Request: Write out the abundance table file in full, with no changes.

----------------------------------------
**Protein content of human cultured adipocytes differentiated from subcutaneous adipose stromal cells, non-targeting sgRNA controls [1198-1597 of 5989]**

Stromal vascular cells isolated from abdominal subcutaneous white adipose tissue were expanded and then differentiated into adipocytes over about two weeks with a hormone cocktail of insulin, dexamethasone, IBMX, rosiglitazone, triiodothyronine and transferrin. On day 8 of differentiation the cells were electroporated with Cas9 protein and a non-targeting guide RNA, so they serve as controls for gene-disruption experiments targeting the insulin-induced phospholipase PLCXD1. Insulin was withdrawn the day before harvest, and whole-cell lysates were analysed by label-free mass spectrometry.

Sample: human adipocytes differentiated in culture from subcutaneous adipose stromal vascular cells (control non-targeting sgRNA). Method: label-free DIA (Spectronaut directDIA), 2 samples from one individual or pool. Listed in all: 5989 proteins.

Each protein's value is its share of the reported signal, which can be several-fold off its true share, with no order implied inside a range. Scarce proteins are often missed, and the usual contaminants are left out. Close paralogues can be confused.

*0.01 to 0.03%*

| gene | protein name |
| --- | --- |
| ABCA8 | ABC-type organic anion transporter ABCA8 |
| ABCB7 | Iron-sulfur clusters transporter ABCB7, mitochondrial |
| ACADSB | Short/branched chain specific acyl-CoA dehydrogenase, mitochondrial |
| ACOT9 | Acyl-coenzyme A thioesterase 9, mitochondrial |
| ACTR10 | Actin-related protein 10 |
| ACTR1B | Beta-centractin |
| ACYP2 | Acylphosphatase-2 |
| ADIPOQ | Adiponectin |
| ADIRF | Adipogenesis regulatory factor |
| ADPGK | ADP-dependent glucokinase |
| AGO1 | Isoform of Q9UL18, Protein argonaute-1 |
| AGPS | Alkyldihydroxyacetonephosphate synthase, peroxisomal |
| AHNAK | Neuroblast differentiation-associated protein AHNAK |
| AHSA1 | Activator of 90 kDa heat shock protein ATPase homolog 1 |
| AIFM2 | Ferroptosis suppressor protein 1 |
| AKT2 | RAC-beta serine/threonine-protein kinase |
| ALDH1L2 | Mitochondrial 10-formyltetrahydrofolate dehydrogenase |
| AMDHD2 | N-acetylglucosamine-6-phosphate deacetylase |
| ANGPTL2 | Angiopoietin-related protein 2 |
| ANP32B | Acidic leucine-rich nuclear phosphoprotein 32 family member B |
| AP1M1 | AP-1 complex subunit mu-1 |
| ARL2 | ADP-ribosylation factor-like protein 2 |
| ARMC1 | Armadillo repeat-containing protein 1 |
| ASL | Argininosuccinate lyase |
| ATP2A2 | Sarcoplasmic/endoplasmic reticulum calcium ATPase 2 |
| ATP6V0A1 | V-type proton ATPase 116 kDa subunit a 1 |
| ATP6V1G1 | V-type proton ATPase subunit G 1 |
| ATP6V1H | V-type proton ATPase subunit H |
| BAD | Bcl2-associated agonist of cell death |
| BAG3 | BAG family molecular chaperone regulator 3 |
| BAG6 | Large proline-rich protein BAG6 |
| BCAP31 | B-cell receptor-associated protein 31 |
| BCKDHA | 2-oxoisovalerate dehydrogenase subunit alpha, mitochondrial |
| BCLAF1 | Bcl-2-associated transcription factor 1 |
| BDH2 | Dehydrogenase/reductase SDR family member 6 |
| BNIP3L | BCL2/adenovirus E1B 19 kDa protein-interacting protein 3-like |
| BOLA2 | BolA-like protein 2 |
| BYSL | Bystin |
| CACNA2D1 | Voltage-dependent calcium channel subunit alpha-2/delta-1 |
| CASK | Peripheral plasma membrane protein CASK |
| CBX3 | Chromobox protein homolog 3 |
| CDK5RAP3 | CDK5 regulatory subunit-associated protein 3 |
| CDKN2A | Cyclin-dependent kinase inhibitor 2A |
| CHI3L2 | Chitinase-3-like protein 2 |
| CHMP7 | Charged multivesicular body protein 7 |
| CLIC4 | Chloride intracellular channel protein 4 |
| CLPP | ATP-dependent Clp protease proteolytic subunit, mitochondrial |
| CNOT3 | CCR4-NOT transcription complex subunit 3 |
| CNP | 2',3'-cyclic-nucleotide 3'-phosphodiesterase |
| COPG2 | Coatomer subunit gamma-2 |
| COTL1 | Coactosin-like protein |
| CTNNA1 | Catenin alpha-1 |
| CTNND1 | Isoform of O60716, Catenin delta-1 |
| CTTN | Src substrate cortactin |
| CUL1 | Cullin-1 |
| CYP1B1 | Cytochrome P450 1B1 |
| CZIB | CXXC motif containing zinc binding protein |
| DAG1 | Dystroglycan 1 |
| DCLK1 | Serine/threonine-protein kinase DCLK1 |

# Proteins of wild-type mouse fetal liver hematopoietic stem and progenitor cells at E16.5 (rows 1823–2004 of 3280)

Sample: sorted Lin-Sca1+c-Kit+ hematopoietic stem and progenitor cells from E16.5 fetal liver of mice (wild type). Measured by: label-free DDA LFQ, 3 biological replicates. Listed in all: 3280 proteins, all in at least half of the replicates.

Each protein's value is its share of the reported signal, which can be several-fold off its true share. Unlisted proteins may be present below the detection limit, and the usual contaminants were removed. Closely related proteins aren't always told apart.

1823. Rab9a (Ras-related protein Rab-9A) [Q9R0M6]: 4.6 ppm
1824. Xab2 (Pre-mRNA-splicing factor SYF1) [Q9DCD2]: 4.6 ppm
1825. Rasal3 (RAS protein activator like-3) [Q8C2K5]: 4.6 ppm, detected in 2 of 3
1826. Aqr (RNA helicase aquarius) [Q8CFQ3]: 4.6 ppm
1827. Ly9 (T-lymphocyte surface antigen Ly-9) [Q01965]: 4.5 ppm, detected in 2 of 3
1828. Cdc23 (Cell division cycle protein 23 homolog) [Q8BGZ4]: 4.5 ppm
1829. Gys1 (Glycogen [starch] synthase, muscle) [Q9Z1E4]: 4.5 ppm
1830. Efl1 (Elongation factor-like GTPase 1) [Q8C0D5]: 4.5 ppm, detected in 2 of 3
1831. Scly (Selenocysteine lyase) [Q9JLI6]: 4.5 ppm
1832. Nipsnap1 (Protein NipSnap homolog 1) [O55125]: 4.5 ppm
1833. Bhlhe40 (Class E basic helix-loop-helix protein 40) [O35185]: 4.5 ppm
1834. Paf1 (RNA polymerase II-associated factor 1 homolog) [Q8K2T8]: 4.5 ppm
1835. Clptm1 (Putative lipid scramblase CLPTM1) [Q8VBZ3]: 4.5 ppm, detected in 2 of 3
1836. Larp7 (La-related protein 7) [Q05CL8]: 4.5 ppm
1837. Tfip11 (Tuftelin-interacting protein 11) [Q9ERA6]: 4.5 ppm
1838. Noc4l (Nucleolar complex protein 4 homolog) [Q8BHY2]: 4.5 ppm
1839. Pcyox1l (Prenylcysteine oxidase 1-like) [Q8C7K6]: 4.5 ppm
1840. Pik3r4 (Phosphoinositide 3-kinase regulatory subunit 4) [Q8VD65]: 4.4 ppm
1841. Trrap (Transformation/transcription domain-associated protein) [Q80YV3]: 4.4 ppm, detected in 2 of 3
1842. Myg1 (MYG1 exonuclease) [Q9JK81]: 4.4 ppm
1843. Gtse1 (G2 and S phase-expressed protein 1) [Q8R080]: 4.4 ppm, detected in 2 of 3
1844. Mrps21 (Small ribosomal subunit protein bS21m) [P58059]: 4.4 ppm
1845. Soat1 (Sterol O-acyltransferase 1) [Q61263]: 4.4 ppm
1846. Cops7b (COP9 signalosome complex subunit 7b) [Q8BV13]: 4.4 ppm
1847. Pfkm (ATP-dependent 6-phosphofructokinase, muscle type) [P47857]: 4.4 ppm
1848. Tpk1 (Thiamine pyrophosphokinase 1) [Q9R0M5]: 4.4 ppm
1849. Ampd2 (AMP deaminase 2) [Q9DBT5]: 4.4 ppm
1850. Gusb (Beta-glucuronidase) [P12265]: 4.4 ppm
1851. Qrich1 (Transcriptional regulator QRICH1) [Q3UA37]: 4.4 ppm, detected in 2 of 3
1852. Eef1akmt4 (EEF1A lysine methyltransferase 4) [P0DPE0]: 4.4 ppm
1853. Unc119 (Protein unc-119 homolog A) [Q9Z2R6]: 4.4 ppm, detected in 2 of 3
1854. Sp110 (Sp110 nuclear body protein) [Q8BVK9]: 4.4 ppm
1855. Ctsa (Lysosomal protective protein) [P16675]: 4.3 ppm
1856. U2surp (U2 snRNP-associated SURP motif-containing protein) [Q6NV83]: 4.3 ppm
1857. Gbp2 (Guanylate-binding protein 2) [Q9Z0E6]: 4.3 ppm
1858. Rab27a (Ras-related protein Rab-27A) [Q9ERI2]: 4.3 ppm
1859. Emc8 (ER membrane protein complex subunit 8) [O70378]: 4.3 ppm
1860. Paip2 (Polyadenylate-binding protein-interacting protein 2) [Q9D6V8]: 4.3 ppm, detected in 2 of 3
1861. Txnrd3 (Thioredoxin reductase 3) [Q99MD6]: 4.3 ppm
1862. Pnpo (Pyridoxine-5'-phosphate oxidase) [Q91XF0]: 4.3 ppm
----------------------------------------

**Protein content of human cultured adipocytes differentiated from subcutaneous adipose stromal cells, non-targeting sgRNA controls [1198-1597 of 5989]**

Stromal vascular cells isolated from abdominal subcutaneous white adipose tissue were expanded and then differentiated into adipocytes over about two weeks with a hormone cocktail of insulin, dexamethasone, IBMX, rosiglitazone, triiodothyronine and transferrin. On day 8 of differentiation the cells were electroporated with Cas9 protein and a non-targeting guide RNA, so they serve as controls for gene-disruption experiments targeting the insulin-induced phospholipase PLCXD1. Insulin was withdrawn the day before harvest, and whole-cell lysates were analysed by label-free mass spectrometry.

Sample: human adipocytes differentiated in culture from subcutaneous adipose stromal vascular cells (control non-targeting sgRNA). Method: label-free DIA (Spectronaut directDIA), 2 samples from one individual or pool. Listed in all: 5989 proteins.

Each protein's value is its share of the reported signal, which can be several-fold off its true share, with no order implied inside a range. Scarce proteins are often missed, and the usual contaminants are left out. Close paralogues can be confused.

*0.01 to 0.03%*

| gene | protein name |
| --- | --- |
| ABCA8 | ABC-type organic anion transporter ABCA8 |
| ABCB7 | Iron-sulfur clusters transporter ABCB7, mitochondrial |
| ACADSB | Short/branched chain specific acyl-CoA dehydrogenase, mitochondrial |
| ACOT9 | Acyl-coenzyme A thioesterase 9, mitochondrial |
| ACTR10 | Actin-related protein 10 |
| ACTR1B | Beta-centractin |
| ACYP2 | Acylphosphatase-2 |
| ADIPOQ | Adiponectin |
| ADIRF | Adipogenesis regulatory factor |
| ADPGK | ADP-dependent glucokinase |
| AGO1 | Isoform of Q9UL18, Protein argonaute-1 |
| AGPS | Alkyldihydroxyacetonephosphate synthase, peroxisomal |
| AHNAK | Neuroblast differentiation-associated protein AHNAK |
| AHSA1 | Activator of 90 kDa heat shock protein ATPase homolog 1 |
| AIFM2 | Ferroptosis suppressor protein 1 |
| AKT2 | RAC-beta serine/threonine-protein kinase |
| ALDH1L2 | Mitochondrial 10-formyltetrahydrofolate dehydrogenase |
| AMDHD2 | N-acetylglucosamine-6-phosphate deacetylase |
| ANGPTL2 | Angiopoietin-related protein 2 |
| ANP32B | Acidic leucine-rich nuclear phosphoprotein 32 family member B |
| AP1M1 | AP-1 complex subunit mu-1 |
| ARL2 | ADP-ribosylation factor-like protein 2 |
| ARMC1 | Armadillo repeat-containing protein 1 |
| ASL | Argininosuccinate lyase |
| ATP2A2 | Sarcoplasmic/endoplasmic reticulum calcium ATPase 2 |
| ATP6V0A1 | V-type proton ATPase 116 kDa subunit a 1 |
| ATP6V1G1 | V-type proton ATPase subunit G 1 |
| ATP6V1H | V-type proton ATPase subunit H |
| BAD | Bcl2-associated agonist of cell death |
| BAG3 | BAG family molecular chaperone regulator 3 |
| BAG6 | Large proline-rich protein BAG6 |
| BCAP31 | B-cell receptor-associated protein 31 |
| BCKDHA | 2-oxoisovalerate dehydrogenase subunit alpha, mitochondrial |
| BCLAF1 | Bcl-2-associated transcription factor 1 |
| BDH2 | Dehydrogenase/reductase SDR family member 6 |
| BNIP3L | BCL2/adenovirus E1B 19 kDa protein-interacting protein 3-like |
| BOLA2 | BolA-like protein 2 |
| BYSL | Bystin |
| CACNA2D1 | Voltage-dependent calcium channel subunit alpha-2/delta-1 |
| CASK | Peripheral plasma membrane protein CASK |
| CBX3 | Chromobox protein homolog 3 |
| CDK5RAP3 | CDK5 regulatory subunit-associated protein 3 |
| CDKN2A | Cyclin-dependent kinase inhibitor 2A |
| CHI3L2 | Chitinase-3-like protein 2 |
| CHMP7 | Charged multivesicular body protein 7 |
| CLIC4 | Chloride intracellular channel protein 4 |
| CLPP | ATP-dependent Clp protease proteolytic subunit, mitochondrial |
| CNOT3 | CCR4-NOT transcription complex subunit 3 |
| CNP | 2',3'-cyclic-nucleotide 3'-phosphodiesterase |
| COPG2 | Coatomer subunit gamma-2 |
| COTL1 | Coactosin-like protein |
| CTNNA1 | Catenin alpha-1 |
| CTNND1 | Isoform of O60716, Catenin delta-1 |
| CTTN | Src substrate cortactin |
| CUL1 | Cullin-1 |
| CYP1B1 | Cytochrome P450 1B1 |
| CZIB | CXXC motif containing zinc binding protein |
| DAG1 | Dystroglycan 1 |
| DCLK1 | Serine/threonine-protein kinase DCLK1 |

# Proteins of wild-type mouse fetal liver hematopoietic stem and progenitor cells at E16.5 (rows 1823–2004 of 3280)

Sample: sorted Lin-Sca1+c-Kit+ hematopoietic stem and progenitor cells from E16.5 fetal liver of mice (wild type). Measured by: label-free DDA LFQ, 3 biological replicates. Listed in all: 3280 proteins, all in at least half of the replicates.

Each protein's value is its share of the reported signal, which can be several-fold off its true share. Unlisted proteins may be present below the detection limit, and the usual contaminants were removed. Closely related proteins aren't always told apart.

1823. Rab9a (Ras-related protein Rab-9A) [Q9R0M6]: 4.6 ppm
1824. Xab2 (Pre-mRNA-splicing factor SYF1) [Q9DCD2]: 4.6 ppm
1825. Rasal3 (RAS protein activator like-3) [Q8C2K5]: 4.6 ppm, detected in 2 of 3
1826. Aqr (RNA helicase aquarius) [Q8CFQ3]: 4.6 ppm
1827. Ly9 (T-lymphocyte surface antigen Ly-9) [Q01965]: 4.5 ppm, detected in 2 of 3
1828. Cdc23 (Cell division cycle protein 23 homolog) [Q8BGZ4]: 4.5 ppm
1829. Gys1 (Glycogen [starch] synthase, muscle) [Q9Z1E4]: 4.5 ppm
1830. Efl1 (Elongation factor-like GTPase 1) [Q8C0D5]: 4.5 ppm, detected in 2 of 3
1831. Scly (Selenocysteine lyase) [Q9JLI6]: 4.5 ppm
1832. Nipsnap1 (Protein NipSnap homolog 1) [O55125]: 4.5 ppm
1833. Bhlhe40 (Class E basic helix-loop-helix protein 40) [O35185]: 4.5 ppm
1834. Paf1 (RNA polymerase II-associated factor 1 homolog) [Q8K2T8]: 4.5 ppm
1835. Clptm1 (Putative lipid scramblase CLPTM1) [Q8VBZ3]: 4.5 ppm, detected in 2 of 3
1836. Larp7 (La-related protein 7) [Q05CL8]: 4.5 ppm
1837. Tfip11 (Tuftelin-interacting protein 11) [Q9ERA6]: 4.5 ppm
1838. Noc4l (Nucleolar complex protein 4 homolog) [Q8BHY2]: 4.5 ppm
1839. Pcyox1l (Prenylcysteine oxidase 1-like) [Q8C7K6]: 4.5 ppm
1840. Pik3r4 (Phosphoinositide 3-kinase regulatory subunit 4) [Q8VD65]: 4.4 ppm
1841. Trrap (Transformation/transcription domain-associated protein) [Q80YV3]: 4.4 ppm, detected in 2 of 3
1842. Myg1 (MYG1 exonuclease) [Q9JK81]: 4.4 ppm
1843. Gtse1 (G2 and S phase-expressed protein 1) [Q8R080]: 4.4 ppm, detected in 2 of 3
1844. Mrps21 (Small ribosomal subunit protein bS21m) [P58059]: 4.4 ppm
1845. Soat1 (Sterol O-acyltransferase 1) [Q61263]: 4.4 ppm
1846. Cops7b (COP9 signalosome complex subunit 7b) [Q8BV13]: 4.4 ppm
1847. Pfkm (ATP-dependent 6-phosphofructokinase, muscle type) [P47857]: 4.4 ppm
1848. Tpk1 (Thiamine pyrophosphokinase 1) [Q9R0M5]: 4.4 ppm
1849. Ampd2 (AMP deaminase 2) [Q9DBT5]: 4.4 ppm
1850. Gusb (Beta-glucuronidase) [P12265]: 4.4 ppm
1851. Qrich1 (Transcriptional regulator QRICH1) [Q3UA37]: 4.4 ppm, detected in 2 of 3
1852. Eef1akmt4 (EEF1A lysine methyltransferase 4) [P0DPE0]: 4.4 ppm
1853. Unc119 (Protein unc-119 homolog A) [Q9Z2R6]: 4.4 ppm, detected in 2 of 3
1854. Sp110 (Sp110 nuclear body protein) [Q8BVK9]: 4.4 ppm
1855. Ctsa (Lysosomal protective protein) [P16675]: 4.3 ppm
1856. U2surp (U2 snRNP-associated SURP motif-containing protein) [Q6NV83]: 4.3 ppm
1857. Gbp2 (Guanylate-binding protein 2) [Q9Z0E6]: 4.3 ppm
1858. Rab27a (Ras-related protein Rab-27A) [Q9ERI2]: 4.3 ppm
1859. Emc8 (ER membrane protein complex subunit 8) [O70378]: 4.3 ppm
1860. Paip2 (Polyadenylate-binding protein-interacting protein 2) [Q9D6V8]: 4.3 ppm, detected in 2 of 3
1861. Txnrd3 (Thioredoxin reductase 3) [Q99MD6]: 4.3 ppm
1862. Pnpo (Pyridoxine-5'-phosphate oxidase) [Q91XF0]: 4.3 ppm